A man decides to turn his moribund life around by winning back his ex-girlfriend, reconciling his relationship with his mother, and dealing with an entire community that has returned from the dead to eat the living.
A group of men head to a remote village to help one of their friends get over his divorce; when they get there, though, they discover that all the women have been infected with a virus that makes them man-hating cannibals.
When a bumbling pair of employees at a medical supply warehouse accidentally release a deadly gas into the air, the vapors cause the dead to re-animate as they go on a rampage through ... See full summary »
In Los Angeles, a fallen soldier who has joined the ranks of the living dead reunites with his best friend in order to deal with the city's drug dealers and killers - a perfect way to collect the blood that one of them so desperately needs.
D. Kerry Prior
Several friends take to the mountains and shack-up in the wilderness of back-of-beyond to enjoy a little R & R together, their peace is soon interrupted by a mysterious old man, warning them of a local curse that during the German occupation of the local area that these Nazi invaders were brutal and harsh in their methods of control. Telling of the legend of the villager's revolt that drove them up into the cold, dark mountains where they perished, that is until rumour of their return in the form of zombies, evil Nazi zombies. Written by
This film's main trailer shows black-and-white World War II archive footage including battleships, parachuting and a command room featuring Adolf Hitler but this material is not seen in the actual movie. See more »
When Vegard first begins searching for Sarah, as he is riding through the area there is one scene with visible sled tracks from previous takes. See more »
A crowdpleasing mix of chills, thrills and chainsaw dismemberments for all the family.
Last year Sweden stormed the horror front with an introspective, brooding character piece that doubletimed as a stylish vampire flick in the form of LET THE RIGHT IN. This year it's Norway's turn in the Scandinavian horror helm with DEAD SNOW. If the former retained some of the glacial minimalism of their fellow countryman and all-around venerable cinema giant Ingmar Bergman, Wikola's zombie slasher flick isn't too proud to have a chubby horror fan sporting a BRAINDEAD tshirt make out with a horny chicka in an outhouse while nazi zombies stalk the perimeters about.
Wearing its influences on the proverbial sleeve with the same cheering aplomb the characters discuss movies like Friday THE 13TH and EVIL DEAD, keeping tongue firmly in (someone's) cheek and regularly closing its eye to the audience in conspiratorial agreement, DEAD SNOW is a consistently entertaining little slasher flick even if with hardly an original bone in its body. Hearkening back to a long tradition of youth-gone-wild-in-the-middle-of-nowhere horror flicks and substituting the usual assortment of demons, hillbillies or cannibals that usually populate these movies with nazi zombies fresh thawed-out from their icy graves, the movie strikes a careful balance between the cartoonish and the horrific, while remaining bloody enough (even with CGI blood) to satisfy gore enthusiasts.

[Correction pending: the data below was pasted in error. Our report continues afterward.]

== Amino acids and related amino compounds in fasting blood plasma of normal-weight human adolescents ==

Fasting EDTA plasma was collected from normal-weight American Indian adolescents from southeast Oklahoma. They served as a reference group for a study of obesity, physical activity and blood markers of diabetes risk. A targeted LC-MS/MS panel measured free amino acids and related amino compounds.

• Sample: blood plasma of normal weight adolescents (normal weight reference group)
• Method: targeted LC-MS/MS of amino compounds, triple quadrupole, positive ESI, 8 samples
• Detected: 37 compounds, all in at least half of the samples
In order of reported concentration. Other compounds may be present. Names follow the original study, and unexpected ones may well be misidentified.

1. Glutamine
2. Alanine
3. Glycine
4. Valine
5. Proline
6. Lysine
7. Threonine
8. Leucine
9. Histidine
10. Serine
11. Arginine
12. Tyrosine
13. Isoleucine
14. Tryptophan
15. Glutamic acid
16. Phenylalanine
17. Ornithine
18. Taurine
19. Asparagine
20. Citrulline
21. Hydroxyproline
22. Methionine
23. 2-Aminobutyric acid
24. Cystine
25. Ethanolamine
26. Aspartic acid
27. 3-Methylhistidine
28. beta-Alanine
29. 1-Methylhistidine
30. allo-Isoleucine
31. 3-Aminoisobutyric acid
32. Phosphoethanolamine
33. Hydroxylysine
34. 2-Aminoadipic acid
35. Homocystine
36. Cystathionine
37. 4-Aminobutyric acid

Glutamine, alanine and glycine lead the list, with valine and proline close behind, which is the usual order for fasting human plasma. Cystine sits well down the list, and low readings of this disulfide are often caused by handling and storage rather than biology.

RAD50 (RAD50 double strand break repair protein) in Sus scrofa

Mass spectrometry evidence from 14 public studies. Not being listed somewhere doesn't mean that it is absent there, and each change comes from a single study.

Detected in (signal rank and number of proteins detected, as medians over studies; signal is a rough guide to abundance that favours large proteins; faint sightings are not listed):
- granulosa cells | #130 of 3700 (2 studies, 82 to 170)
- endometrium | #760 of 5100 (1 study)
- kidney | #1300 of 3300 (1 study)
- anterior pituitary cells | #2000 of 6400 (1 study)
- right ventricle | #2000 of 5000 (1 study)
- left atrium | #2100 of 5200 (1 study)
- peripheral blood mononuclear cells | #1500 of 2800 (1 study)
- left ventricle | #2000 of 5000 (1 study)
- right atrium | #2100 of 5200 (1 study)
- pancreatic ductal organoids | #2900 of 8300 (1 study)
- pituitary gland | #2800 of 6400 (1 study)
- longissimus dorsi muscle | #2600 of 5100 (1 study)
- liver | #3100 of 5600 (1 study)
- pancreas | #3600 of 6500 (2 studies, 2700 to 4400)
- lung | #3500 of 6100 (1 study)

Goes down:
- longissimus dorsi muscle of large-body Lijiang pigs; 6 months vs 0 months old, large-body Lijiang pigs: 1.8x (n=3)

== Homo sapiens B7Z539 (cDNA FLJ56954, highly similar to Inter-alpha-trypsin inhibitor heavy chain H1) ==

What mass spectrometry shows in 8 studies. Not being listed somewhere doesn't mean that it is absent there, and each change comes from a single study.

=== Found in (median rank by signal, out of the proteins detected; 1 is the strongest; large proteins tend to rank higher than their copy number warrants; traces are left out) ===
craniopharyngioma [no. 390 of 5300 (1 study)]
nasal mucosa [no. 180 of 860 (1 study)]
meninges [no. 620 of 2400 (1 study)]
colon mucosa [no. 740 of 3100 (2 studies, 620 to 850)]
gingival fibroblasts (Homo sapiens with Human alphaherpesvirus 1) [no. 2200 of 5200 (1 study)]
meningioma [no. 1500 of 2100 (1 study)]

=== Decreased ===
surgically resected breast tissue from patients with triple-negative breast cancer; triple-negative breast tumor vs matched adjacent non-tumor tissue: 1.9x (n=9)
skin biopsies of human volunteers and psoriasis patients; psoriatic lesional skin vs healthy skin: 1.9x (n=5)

That's not to say the movie is without faults. It's baffling how, out of the elaborate mythology and various occult theories that surround the Nazis, the writer manages to come with the most flimsy, pedantic of backstories for the zombies. A little research would've gone a long way to turn it into something more interesting. While the build-up in the first half is carried on the backs of actors who make up for their lack of great acting chops with genuine chemistry, the second half can be a bit aimless and meandering. You can run in the woods from zombies only for so long. When the characters put up a fight though, chainsaw and hammer in hand, it's as good as it's ever been.
Overall a surprisingly entertaining, competently made movie that hides its relative low-budget behind a professional look and fan enthusiasm. Bound to be one of the crowdpleasing horror-comedies of the year even if it veers closer to forgettable than great in the long run.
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